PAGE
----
Uterine cancer, primarily endometrial cancer, ranks as the fourth leading cause of global gynecological malignancy-related deaths. Risk factors include extended estrogen exposure, early menarche, late menopause, nulliparity, obesity, hypertension, diabetes, estrogen-only HRT, and genetic syndromes like Lynch and Cowden. This FAQ explores the developments in endometrial cancer treatment, focusing on innovative drugs, ongoing clinical trials, and their potential impact on patient outcomes.

1. What is the global prevalence of endometrial cancer and how does it vary across different regions?

Endometrial cancer poses a significant health burden with nearly 420,370 new cases and 97,720 deaths reported in 2022, globally. Asia recorded the highest incidence, followed by Europe, North America, and rest of the world regions. The country-wise incidence rates showed variations, with the United States, Canada, Russia, Ukraine, and Poland having the highest rates among others. These diverse trends reflect the complex epidemiological landscape of endometrial cancer across the world.  

2. What are the recent trends in clinical trials for endometrial cancer, particularly in terms of geographical distribution and patient recruitment?

Recent trends observed in endometrial cancer clinical trials globally include a surge in trials initiated since 2018, with over 1200 trials being initiated by the biotech and biopharma industry. North America and Asia-Pacific are leading in the number of trials conducted, followed by the European region, while the rest of the world contributes moderately. Prominent countries in North America include the United States, whereas Mainland China dominates in Asia-Pacific. Significant research efforts are also observed in countries like Spain in Europe and Israel in the rest of the world.  With respect to patient recruitment trends, Asia-Pacific showed shorter recruitment durations and faster patient recruitment rates in comparison to the United States and Europe.

3. What are the recently approved FDA drugs for endometrial cancer?

The recently approved FDA drugs for endometrial cancer include dostarlimab-gxly (Jemperli, GlaxoSmithKline) and pembrolizumab (Keytruda) in combination with lenvatinib (Lenvima). Dostarlimab-gxly received FDA approval on July 31, 2023, for primary advanced or recurrent endometrial cancer, specifically for patients with mismatch repair deficient (dMMR) or microsatellite instability-high (MSI-H) status, confirmed by an FDA-approved test. It can be used alone or combined with carboplatin and paclitaxel. Pembrolizumab, approved on July 21, 2021, in combination with lenvatinib, is indicated for patients with advanced endometrial carcinoma without MSI-H or dMMR status. These approvals represent significant advancements in endometrial cancer treatment options.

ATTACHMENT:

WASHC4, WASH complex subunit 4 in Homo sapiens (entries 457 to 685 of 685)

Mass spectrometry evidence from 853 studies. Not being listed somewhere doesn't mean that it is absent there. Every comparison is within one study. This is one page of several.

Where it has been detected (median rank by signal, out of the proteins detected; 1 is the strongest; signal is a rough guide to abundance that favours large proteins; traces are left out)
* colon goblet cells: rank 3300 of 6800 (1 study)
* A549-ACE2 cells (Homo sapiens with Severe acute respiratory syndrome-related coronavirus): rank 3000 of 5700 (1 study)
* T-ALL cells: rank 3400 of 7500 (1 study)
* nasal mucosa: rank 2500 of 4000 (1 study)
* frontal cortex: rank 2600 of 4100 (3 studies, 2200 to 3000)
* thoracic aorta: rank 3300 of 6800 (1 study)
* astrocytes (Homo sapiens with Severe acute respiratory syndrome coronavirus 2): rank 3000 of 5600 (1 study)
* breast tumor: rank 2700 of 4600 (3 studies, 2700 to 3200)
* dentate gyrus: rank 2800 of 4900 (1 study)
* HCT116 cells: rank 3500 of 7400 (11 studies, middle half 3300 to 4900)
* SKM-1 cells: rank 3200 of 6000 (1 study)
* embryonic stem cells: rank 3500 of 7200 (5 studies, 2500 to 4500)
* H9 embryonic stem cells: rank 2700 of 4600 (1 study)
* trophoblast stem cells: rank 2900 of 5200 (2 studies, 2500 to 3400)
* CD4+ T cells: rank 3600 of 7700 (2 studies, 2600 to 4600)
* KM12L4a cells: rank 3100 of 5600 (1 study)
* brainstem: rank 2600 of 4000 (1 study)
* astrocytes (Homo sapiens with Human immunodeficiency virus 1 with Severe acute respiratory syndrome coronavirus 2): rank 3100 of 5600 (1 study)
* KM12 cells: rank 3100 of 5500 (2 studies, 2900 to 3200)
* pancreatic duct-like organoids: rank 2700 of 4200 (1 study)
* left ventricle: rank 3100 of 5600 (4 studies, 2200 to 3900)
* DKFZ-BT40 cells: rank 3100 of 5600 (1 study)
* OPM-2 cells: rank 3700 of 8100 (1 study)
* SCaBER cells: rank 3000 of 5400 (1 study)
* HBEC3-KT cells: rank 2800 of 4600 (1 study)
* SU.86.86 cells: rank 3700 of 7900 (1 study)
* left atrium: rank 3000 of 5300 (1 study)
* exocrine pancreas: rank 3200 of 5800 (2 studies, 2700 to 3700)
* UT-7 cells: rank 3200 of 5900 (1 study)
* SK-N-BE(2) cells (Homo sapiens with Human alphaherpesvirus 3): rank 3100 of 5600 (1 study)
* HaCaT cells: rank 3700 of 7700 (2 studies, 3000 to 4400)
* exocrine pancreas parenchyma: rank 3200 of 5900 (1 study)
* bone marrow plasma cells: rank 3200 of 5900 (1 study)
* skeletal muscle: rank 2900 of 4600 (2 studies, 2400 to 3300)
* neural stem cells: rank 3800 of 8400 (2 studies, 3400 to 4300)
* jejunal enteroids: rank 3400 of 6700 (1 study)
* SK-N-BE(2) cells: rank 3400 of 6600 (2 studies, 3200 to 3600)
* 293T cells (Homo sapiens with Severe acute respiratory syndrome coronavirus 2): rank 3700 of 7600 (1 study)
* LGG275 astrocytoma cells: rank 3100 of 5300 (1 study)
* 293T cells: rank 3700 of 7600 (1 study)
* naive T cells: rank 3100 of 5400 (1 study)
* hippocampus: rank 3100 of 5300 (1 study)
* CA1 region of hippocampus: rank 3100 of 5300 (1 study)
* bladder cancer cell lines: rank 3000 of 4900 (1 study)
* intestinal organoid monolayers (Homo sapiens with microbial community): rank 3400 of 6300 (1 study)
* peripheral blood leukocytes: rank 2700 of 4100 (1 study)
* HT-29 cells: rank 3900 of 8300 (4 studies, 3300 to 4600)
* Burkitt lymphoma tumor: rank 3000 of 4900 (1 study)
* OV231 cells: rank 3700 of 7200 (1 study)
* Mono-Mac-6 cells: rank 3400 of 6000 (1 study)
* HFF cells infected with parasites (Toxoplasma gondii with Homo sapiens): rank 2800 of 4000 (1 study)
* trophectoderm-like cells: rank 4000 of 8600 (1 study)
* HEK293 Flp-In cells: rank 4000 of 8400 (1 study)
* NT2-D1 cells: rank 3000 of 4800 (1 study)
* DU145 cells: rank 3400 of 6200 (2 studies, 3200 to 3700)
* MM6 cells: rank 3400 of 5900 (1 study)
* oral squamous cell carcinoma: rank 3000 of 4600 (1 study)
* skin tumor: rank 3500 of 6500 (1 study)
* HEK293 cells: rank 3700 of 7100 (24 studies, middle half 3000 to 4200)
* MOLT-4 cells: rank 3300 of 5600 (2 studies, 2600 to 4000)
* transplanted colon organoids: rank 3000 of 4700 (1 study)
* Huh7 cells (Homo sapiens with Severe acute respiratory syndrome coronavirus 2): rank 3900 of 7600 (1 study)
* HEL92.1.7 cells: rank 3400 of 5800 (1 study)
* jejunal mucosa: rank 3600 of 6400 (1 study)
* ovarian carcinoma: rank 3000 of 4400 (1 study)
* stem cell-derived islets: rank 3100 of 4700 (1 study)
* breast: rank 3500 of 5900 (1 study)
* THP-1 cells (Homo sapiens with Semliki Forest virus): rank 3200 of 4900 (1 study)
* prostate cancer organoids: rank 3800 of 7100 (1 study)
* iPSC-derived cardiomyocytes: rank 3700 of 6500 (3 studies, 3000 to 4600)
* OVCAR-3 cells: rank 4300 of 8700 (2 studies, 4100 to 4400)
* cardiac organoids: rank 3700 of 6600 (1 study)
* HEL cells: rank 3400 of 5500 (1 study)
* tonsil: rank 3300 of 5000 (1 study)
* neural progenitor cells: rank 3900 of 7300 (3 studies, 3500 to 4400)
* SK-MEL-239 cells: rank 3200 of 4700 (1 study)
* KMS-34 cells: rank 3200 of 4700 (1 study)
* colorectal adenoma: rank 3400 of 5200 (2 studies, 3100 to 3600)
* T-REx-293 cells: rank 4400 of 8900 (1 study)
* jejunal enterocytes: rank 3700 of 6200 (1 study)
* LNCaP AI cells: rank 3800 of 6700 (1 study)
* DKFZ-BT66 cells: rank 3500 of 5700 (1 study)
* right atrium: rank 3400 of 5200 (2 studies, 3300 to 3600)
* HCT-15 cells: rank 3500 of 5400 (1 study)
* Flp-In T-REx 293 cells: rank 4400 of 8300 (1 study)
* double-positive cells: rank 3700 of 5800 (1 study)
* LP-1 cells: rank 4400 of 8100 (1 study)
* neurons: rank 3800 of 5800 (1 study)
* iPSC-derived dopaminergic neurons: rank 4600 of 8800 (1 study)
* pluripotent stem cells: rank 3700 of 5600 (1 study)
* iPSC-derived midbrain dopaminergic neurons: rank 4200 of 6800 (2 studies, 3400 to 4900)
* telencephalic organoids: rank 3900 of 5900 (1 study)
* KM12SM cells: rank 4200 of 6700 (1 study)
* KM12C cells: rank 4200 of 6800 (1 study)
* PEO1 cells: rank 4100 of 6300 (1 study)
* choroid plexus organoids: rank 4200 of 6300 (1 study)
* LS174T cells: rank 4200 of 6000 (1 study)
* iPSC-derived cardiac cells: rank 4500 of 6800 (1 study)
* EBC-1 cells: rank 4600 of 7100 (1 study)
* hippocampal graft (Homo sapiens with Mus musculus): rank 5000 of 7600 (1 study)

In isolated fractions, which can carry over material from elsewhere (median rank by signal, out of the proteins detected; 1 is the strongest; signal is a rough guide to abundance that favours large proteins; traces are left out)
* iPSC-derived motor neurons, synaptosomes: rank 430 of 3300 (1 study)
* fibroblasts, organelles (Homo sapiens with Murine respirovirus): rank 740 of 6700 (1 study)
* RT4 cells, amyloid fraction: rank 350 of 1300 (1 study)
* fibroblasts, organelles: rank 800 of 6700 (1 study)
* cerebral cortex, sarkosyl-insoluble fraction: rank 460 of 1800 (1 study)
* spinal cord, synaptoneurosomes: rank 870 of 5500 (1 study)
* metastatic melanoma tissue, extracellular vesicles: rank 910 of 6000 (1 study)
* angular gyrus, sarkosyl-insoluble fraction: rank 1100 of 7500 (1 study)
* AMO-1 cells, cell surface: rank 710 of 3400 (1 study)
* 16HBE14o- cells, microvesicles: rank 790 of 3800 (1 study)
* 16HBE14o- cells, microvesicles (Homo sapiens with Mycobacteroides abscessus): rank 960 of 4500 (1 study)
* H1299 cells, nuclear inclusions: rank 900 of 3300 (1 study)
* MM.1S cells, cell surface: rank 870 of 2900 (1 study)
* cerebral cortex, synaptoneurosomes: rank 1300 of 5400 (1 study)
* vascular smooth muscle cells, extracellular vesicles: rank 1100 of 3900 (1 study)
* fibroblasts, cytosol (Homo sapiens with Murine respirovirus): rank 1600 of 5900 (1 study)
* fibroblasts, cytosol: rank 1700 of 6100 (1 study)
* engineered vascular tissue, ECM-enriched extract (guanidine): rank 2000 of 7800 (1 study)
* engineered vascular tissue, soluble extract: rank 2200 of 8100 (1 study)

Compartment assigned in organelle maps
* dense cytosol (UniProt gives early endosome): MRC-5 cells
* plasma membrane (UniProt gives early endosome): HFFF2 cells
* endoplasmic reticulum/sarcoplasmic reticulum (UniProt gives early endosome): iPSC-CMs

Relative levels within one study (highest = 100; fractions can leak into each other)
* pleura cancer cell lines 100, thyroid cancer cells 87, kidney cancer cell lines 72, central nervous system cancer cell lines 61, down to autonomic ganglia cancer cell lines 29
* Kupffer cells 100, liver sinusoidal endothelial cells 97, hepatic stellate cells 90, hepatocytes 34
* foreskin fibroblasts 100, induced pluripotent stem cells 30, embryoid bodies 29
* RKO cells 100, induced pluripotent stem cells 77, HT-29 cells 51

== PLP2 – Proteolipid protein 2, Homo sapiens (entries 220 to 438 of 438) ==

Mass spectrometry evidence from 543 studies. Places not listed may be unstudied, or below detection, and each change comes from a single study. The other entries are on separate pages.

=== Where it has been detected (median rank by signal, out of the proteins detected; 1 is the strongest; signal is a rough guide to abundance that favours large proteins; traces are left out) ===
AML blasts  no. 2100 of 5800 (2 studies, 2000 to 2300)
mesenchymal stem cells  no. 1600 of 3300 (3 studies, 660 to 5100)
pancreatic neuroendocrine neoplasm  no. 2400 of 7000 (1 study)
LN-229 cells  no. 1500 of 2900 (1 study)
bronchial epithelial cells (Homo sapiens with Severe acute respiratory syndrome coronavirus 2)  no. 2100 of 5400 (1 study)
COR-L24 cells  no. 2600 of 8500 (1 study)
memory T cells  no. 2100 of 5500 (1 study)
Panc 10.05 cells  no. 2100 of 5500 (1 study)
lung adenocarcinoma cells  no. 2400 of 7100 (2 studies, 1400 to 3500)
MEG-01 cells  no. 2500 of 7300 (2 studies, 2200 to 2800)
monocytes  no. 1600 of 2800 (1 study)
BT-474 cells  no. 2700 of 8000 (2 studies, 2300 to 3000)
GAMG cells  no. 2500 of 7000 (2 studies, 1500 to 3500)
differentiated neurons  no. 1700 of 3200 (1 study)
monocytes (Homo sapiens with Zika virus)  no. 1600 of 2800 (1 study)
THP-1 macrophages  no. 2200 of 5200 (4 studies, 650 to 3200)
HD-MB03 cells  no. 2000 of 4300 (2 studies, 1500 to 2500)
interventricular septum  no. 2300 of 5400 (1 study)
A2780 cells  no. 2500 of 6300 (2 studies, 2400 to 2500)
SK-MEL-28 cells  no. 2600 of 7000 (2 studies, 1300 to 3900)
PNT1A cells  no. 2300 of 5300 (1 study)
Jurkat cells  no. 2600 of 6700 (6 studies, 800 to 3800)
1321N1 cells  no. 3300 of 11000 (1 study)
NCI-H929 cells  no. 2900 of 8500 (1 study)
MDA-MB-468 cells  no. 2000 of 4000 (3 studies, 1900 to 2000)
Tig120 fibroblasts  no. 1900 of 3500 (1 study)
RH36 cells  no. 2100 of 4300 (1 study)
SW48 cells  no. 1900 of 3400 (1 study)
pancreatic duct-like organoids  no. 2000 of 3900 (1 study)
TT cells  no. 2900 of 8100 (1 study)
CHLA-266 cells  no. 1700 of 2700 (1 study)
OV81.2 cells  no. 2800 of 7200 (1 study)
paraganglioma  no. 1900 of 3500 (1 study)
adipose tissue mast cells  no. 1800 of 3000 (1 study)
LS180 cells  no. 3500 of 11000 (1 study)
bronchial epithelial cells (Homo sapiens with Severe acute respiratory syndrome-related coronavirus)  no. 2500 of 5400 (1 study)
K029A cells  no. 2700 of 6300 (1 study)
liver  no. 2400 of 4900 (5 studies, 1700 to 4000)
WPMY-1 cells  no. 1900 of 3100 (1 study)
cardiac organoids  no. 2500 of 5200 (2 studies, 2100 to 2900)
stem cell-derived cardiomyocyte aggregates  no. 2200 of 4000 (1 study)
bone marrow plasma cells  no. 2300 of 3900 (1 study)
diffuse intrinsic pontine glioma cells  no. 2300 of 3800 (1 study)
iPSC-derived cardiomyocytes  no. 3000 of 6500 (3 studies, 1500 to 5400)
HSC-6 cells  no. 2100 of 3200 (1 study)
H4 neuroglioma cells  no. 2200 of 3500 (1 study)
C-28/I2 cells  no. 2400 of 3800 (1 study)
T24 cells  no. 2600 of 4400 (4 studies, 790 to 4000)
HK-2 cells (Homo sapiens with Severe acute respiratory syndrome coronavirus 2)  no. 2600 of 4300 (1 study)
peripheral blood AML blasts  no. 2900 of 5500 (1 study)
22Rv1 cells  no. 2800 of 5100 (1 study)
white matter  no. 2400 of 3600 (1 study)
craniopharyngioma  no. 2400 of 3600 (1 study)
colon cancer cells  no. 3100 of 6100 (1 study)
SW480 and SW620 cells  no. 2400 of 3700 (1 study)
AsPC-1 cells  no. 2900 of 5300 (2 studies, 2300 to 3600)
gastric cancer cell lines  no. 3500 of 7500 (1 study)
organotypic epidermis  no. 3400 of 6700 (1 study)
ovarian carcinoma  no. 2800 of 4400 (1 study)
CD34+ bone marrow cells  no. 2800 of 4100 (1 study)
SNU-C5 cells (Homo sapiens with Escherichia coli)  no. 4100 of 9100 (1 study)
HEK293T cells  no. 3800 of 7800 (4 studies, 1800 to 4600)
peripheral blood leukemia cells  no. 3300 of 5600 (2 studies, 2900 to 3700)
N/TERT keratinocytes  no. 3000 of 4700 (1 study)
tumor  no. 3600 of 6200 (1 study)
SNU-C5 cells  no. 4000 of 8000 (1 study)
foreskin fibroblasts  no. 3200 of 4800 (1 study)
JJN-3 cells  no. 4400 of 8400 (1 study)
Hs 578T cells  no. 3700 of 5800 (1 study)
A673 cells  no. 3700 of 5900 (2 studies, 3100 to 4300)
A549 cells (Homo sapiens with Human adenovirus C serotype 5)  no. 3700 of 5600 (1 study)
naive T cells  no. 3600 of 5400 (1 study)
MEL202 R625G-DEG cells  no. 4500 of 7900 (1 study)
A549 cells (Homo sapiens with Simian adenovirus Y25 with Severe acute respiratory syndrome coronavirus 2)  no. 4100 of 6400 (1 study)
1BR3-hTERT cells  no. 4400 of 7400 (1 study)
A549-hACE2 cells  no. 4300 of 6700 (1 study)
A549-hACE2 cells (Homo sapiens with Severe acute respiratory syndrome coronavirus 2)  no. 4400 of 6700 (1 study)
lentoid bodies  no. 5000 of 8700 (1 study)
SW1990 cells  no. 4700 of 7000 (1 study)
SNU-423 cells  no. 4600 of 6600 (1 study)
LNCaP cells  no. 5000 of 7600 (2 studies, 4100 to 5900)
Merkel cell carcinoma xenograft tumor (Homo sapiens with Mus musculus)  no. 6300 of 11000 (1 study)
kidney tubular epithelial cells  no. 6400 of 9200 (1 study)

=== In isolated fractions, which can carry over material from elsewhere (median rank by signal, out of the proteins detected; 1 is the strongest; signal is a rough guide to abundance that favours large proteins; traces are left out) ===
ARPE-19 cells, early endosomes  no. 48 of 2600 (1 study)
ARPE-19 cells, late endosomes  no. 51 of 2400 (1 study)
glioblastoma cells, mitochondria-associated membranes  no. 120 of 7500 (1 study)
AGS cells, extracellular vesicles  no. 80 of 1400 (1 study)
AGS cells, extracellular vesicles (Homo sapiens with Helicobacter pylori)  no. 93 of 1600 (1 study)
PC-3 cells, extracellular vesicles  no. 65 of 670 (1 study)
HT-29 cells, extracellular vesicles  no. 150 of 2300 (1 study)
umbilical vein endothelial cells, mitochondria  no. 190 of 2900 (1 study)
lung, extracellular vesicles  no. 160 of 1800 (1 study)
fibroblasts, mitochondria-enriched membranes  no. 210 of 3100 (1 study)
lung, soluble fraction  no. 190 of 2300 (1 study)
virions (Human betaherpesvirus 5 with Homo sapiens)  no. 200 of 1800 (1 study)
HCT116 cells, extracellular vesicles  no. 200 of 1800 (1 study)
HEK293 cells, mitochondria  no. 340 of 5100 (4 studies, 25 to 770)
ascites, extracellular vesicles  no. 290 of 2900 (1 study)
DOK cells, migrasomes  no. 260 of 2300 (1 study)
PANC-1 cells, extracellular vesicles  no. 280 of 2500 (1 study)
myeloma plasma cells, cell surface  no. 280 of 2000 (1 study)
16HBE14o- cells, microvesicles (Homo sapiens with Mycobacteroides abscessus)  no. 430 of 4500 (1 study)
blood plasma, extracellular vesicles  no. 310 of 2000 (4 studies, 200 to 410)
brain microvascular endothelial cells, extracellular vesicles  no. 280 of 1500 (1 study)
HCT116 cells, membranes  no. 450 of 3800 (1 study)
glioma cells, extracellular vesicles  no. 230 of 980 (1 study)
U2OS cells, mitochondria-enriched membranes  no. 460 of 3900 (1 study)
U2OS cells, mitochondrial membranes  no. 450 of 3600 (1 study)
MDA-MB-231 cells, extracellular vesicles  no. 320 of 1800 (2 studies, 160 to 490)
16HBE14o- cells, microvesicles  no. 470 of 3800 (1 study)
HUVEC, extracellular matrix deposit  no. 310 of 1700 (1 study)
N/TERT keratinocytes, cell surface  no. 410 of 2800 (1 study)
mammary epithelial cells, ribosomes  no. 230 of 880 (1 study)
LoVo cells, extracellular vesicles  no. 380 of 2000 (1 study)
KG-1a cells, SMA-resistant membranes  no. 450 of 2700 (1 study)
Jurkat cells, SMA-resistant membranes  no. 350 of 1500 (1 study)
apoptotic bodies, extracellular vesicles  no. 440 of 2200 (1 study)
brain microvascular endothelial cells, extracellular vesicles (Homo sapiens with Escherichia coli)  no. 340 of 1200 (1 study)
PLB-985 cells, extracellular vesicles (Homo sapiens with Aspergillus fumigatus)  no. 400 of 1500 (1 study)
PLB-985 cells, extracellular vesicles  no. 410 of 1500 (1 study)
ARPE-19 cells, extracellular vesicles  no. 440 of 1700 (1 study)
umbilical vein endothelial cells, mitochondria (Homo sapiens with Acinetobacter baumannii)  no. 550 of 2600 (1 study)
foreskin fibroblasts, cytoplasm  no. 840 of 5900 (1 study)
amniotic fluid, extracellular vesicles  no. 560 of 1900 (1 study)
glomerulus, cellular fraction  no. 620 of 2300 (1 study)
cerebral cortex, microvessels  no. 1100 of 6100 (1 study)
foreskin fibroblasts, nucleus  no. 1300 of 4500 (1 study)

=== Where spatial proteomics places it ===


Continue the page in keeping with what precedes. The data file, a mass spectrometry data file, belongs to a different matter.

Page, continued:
4. How does precision medicine differ from traditional approaches to endometrial cancer treatment?

Precision medicine in endometrial cancer treatment differs from traditional approaches by focusing on individualized patient care based on the tumor's molecular characteristics. Unlike traditional one-size-fits-all approaches, precision medicine categorizes tumors into unique subtypes based on molecular subtyping, enabling tailored treatment plans for each subtype. An example is the FDA-approved dostarlimab-gxly for primary advanced or recurrent endometrial cancer in patients with dMMR or MSI-H status, as confirmed by an FDA-approved test. This approach uses advanced techniques like next-generation sequencing to analyze genetic and protein markers. It enables personalized treatment tailored to the tumor's molecular makeup. Additionally, it explores new therapies such as immunotherapy and targeted therapy. These therapies promise improved patient outcomes by targeting specific molecular pathways involved in cancer progression.

5. How are public funding initiatives impacting endometrial cancer treatment accessibility?

Public funding initiatives are significantly reshaping the landscape of endometrial cancer treatment accessibility, particularly in countries like Australia and the United States. These investments aim to expand access to innovative therapies and improve the quality of care for individuals affected by endometrial cancer. By alleviating financial burdens and demonstrating a commitment to enhancing patient outcomes, these initiatives play a crucial role in addressing unmet medical needs in the fight against endometrial cancer.